The Key to Discipline

discipline Jan 30, 2024

Be honest: when you hear the word DISCIPLINE, what comes to mind?

Is it positive or negative? Is it constantly having to say "no" and having to avoid pleasures (like your favorite foods)?

As children, we were disciplined when we didn't follow the rules or made poor choices. As adults, we use the phrase in a variety of situations, such as trying to maintain a healthy lifestyle. It's just human nature to keep associating the word DISCIPLINE with less-than-pleasurable situations.

But did you know that the word “discipline” is from the Latin word disciplina, meaning “instruction and training.” It is actually derived from the root word "discere" which means ”to learn!” The concept of deprivation or punishment isn't even part of the definition!


Exploring the Concept of Discipline

Knowing that discipline isn't all about missing out on life's joys, I wanted to share a new definition of the word discipline (I wish I could credit the original author, but I couldn't find who it was):


"Discipline is explaining to your brain that you need to sacrifice immediate pleasures for greater rewards in the future."


Let's start with the word discipline because I have a confession: I actually had a really, really bad relationship with discipline growing up and through my twenties. I looked at discipline in a negative light because I was conditioned that it was all about withholding things I enjoyed.

When I became an adult, I started to see that there could be some good things about discipline––but I still wasn't great at it.  Oh the irony of this, seeing as how I coach for a living and habits are my specialty! In the end, I realized that discipline is so important, but it goes against our wiring and our nature. If our brain did it naturally, you wouldn't have to explain it!


The Brain's Desire for Instant Gratification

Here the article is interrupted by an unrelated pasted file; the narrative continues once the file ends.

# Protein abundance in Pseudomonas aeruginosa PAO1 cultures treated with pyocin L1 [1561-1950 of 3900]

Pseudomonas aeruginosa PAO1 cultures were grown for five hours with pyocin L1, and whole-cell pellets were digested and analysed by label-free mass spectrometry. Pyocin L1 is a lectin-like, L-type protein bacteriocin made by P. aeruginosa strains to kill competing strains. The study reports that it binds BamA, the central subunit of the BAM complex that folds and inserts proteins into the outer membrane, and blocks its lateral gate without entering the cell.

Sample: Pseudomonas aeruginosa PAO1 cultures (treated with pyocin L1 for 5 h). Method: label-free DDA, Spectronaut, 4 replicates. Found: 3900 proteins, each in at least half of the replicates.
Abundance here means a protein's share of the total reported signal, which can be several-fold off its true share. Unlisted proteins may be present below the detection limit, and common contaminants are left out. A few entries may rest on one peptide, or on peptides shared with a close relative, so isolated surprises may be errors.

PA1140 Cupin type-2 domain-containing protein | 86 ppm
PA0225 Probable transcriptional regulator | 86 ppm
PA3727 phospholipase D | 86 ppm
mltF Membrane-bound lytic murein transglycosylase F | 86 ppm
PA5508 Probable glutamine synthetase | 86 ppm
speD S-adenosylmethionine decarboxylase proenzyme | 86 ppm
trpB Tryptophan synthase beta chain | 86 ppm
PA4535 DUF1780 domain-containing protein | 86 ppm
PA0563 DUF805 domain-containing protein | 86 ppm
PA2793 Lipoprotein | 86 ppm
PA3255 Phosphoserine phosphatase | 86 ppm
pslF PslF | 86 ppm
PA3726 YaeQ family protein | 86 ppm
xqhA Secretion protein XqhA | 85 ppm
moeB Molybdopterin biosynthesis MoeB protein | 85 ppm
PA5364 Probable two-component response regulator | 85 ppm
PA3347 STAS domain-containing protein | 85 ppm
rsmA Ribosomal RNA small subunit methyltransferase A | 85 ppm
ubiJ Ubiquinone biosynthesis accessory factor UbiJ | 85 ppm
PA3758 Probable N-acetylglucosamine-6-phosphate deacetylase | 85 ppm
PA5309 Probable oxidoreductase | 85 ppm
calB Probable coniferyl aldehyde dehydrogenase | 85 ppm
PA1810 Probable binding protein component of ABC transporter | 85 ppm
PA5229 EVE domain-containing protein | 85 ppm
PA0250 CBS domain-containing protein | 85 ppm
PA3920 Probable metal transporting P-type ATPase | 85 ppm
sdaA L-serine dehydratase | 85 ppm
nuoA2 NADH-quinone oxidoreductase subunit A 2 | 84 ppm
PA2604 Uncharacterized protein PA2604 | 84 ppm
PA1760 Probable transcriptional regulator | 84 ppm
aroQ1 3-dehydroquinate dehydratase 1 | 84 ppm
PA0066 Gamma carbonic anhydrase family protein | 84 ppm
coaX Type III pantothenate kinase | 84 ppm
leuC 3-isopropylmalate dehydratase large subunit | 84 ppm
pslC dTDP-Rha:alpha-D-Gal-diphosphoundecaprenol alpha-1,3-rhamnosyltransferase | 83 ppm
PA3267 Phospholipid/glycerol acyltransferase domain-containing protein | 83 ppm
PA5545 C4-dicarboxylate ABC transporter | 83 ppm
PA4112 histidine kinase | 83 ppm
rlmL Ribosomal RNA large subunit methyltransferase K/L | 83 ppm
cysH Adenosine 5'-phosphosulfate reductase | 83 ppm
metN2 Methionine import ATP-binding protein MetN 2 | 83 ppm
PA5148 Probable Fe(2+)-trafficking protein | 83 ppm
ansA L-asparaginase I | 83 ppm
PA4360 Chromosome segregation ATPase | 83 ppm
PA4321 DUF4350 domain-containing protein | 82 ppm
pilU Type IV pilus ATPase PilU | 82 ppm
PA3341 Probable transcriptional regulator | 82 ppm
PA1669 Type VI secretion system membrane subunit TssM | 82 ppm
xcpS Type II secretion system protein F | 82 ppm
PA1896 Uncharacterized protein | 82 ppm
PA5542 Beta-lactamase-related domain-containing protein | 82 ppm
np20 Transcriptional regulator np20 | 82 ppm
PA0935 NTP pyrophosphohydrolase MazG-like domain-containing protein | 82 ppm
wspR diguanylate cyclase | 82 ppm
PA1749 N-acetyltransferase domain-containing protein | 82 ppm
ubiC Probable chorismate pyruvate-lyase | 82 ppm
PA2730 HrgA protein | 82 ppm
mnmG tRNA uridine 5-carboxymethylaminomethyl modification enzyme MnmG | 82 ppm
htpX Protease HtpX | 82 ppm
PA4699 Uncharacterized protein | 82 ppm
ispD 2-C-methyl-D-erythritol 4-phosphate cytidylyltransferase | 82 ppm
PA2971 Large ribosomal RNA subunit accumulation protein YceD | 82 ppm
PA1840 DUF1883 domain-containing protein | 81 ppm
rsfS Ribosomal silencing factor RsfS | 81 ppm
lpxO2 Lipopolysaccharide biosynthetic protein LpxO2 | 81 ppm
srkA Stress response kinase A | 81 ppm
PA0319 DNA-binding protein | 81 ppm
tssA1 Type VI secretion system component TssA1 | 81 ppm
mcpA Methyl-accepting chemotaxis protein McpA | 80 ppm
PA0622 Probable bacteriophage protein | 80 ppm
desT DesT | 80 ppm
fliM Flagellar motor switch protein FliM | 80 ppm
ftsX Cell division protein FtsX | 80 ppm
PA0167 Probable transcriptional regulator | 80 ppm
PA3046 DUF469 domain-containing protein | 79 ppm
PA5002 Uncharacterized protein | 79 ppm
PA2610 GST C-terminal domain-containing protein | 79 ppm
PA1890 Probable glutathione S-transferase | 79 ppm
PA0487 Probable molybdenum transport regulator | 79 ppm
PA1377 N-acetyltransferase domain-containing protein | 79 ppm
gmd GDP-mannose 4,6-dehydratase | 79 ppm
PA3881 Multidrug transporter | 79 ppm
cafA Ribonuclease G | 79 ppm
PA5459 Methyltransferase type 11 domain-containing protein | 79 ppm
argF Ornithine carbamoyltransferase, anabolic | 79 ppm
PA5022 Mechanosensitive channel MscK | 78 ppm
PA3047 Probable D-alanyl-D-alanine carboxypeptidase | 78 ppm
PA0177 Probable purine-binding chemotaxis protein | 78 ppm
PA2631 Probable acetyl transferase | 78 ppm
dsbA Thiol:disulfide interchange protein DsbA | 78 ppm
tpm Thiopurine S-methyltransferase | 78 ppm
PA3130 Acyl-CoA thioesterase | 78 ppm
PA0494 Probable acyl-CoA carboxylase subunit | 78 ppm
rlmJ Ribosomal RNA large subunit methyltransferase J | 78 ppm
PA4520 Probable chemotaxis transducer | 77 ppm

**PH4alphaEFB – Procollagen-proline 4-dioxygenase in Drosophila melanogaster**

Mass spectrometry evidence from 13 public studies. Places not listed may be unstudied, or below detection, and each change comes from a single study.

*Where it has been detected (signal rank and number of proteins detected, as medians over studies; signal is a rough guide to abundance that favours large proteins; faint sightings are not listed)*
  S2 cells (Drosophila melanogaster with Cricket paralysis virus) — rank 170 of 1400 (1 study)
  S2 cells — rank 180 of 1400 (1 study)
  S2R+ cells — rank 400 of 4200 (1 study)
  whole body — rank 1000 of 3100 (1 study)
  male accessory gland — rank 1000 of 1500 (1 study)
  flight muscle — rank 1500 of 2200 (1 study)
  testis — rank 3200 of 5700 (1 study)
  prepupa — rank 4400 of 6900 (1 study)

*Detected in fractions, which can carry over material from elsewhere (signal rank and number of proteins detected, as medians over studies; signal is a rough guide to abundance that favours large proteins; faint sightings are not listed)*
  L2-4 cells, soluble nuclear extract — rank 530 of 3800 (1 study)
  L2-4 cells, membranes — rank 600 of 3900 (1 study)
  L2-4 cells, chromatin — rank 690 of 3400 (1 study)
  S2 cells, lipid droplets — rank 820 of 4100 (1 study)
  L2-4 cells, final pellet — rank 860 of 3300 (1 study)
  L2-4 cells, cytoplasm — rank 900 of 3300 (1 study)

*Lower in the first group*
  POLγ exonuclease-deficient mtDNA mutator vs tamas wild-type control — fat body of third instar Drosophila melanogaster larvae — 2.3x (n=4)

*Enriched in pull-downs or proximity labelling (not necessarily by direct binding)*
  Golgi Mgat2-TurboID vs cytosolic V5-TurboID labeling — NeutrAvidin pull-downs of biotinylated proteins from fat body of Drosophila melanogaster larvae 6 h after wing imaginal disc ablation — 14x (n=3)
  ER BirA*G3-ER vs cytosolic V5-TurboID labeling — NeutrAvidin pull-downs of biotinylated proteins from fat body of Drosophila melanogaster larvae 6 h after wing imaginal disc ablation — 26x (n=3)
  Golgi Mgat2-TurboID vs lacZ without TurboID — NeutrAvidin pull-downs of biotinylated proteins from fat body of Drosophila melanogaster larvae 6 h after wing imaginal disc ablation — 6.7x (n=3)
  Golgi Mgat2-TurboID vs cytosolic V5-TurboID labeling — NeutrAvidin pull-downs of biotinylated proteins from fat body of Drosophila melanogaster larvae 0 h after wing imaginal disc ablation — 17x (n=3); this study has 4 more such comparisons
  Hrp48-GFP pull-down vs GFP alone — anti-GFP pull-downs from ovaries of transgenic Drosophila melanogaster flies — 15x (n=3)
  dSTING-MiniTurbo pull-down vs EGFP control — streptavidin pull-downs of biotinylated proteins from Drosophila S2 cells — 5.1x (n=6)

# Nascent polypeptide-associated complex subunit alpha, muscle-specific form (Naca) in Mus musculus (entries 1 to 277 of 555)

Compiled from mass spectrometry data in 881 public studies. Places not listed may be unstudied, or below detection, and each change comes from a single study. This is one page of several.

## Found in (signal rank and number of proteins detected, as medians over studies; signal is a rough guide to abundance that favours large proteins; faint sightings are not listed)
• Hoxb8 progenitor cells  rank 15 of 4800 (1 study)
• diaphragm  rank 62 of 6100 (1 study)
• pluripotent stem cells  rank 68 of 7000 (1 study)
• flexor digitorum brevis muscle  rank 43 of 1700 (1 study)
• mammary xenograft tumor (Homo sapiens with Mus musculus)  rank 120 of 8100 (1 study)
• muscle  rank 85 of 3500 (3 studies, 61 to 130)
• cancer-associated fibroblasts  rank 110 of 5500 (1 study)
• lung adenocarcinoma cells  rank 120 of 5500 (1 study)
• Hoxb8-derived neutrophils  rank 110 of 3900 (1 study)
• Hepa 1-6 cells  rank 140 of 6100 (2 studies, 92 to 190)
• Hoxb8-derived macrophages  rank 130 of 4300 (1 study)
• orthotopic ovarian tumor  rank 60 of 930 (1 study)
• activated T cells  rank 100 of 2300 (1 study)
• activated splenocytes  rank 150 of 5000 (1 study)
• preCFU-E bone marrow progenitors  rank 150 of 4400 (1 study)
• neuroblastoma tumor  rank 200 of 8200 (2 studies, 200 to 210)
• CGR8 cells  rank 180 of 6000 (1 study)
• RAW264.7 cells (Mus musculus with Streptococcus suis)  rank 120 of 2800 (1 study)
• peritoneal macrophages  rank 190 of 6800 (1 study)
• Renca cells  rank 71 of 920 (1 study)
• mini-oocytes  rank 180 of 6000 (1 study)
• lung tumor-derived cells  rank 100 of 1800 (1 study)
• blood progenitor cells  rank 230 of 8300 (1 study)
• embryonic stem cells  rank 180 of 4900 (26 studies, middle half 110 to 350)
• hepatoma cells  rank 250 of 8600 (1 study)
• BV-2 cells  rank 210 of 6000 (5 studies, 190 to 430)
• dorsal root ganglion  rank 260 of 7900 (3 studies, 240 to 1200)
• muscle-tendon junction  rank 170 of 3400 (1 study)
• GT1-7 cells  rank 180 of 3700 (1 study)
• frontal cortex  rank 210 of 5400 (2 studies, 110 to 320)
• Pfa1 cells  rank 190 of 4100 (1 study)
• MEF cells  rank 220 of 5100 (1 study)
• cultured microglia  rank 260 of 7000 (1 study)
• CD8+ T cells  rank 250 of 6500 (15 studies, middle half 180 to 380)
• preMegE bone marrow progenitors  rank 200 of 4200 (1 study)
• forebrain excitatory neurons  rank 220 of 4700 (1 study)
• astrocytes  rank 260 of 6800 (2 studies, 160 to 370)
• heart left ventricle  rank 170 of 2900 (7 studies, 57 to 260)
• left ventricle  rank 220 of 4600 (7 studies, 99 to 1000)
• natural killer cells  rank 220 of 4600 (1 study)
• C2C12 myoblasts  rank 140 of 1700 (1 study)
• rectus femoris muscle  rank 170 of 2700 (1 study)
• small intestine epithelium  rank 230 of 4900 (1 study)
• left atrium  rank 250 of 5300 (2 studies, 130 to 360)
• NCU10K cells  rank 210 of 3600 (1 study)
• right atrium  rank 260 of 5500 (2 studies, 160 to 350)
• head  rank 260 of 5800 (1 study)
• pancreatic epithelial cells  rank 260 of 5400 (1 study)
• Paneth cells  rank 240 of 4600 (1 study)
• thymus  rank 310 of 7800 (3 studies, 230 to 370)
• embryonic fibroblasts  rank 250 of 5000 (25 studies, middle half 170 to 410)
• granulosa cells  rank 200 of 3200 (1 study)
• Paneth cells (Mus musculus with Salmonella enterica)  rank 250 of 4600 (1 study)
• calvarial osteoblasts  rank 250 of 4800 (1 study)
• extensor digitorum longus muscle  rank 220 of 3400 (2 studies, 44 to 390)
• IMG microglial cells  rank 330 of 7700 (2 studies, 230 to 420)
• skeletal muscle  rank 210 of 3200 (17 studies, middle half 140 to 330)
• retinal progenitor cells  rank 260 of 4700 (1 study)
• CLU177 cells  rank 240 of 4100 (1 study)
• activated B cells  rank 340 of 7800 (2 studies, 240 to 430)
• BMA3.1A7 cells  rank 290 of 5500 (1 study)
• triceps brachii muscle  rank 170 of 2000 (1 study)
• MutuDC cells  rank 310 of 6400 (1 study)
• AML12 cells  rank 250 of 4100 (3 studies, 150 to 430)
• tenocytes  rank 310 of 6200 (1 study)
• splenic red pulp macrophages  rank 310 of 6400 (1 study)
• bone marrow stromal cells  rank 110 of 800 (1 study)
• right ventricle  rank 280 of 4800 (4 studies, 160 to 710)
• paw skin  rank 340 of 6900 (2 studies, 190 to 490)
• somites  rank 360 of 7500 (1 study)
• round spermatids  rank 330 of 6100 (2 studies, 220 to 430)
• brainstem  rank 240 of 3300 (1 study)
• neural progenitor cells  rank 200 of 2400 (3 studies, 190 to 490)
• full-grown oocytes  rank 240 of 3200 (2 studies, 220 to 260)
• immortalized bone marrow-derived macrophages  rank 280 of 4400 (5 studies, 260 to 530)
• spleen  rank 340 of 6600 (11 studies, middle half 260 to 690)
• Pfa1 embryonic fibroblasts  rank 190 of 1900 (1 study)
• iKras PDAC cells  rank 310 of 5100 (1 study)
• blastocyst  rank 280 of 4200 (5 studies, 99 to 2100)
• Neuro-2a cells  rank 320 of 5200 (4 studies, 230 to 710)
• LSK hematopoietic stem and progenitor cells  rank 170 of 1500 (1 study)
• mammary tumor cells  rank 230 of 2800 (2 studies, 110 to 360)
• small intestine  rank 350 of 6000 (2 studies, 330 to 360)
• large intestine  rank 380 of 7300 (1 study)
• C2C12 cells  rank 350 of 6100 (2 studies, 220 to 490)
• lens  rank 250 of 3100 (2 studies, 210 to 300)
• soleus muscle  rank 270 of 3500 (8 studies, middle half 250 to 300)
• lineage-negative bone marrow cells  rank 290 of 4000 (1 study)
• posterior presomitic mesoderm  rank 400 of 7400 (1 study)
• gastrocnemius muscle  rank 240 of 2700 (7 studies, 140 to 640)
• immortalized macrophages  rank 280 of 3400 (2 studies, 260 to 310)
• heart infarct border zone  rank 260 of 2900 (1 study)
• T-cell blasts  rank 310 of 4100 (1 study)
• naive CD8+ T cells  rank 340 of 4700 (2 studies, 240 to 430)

Our brains are hardwired to seek pleasure and avoid pain. It's a survival mechanism! When we encounter something pleasurable, like indulging in a favorite snack or scrolling through social media, our brains release dopamine, a feel-good neurotransmitter. This reinforces the behavior and makes us want to repeat it.

That's why we love things that are quick and fast-tracked. We're drawn to phrases such as "do this in a week," or "in 30 days, you can change your life!" And don't get me started on two-day Amazon shipping. We are so conditioned for immediate results.

But that's why this new definition is so great. It reminds us that we have to explain it to our brain because it doesn't realize it (thanks to all the conditioning it had over the course of our lives). So instead, we have to explain, recondition, and re-program our brain so that it can accept sacrificing immediate pleasures to get greater rewards in the future.

Does that mean we can't have any pleasure in our life now? Of course not! But we do need to recognize that sometimes the future holds more pleasure for us than right now if we're willing to make a sacrifice.

If we can reframe the conversation in such a way that it recognizes "the reason why I don't want to do this right now is because I'm truly wired for pleasure and this isn't pleasurable," we are on the right path!


Overcoming Habits in the Pursuit of Self-Discipline 

 Wouldn't it be easy if we just told our brains to stop seeking immediate gratification? The truth is, we are people of habit and sometimes those are rooted in years of behavior. Here's a thought:


Where we plant ourselves is where we develop roots. The longer we stay in places that aren't where we want to be, the harder it is to uproot ourselves. Plant wisely!


When we plant ourselves, we develop roots where we are planted. The longer we're there, the deeper the roots go. That is just how plants work!

We can be so hard on ourselves, and I've seen this to be true with some of my clients. Some will come to me saying "I've dealt with this for years! How much longer am I going to have to deal with this decision I made or this habit I have or these actions I do that I don't want to do?"

You know what I tell them? "It's going to be a while because it's been years of putting down roots. Give yourself grace, be compassionate with yourself, learn about yourself, get to the root of why you're doing it! Give yourself the time it takes to dig and uproot those things that have been planted for so long."

Knowing how deep roots can go, choose to plant the things that you want to see grow and that you want to take root. Take the time to uproot the things you don't, give yourself grace for as much time as it takes, and then decide to plant the things that you do want to take root in your life. Plant wisely. 



I hope we can all agree at this point that self-discipline is not about depriving yourself or relying solely on willpower. It's a constructive dialogue with your brain, where you explain the necessity of sacrificing immediate pleasures for greater rewards in the future. Are you ready to start the conversation? 

If you're looking for support along the way, I'd love to be your guide! Book a complimentary coaching call here.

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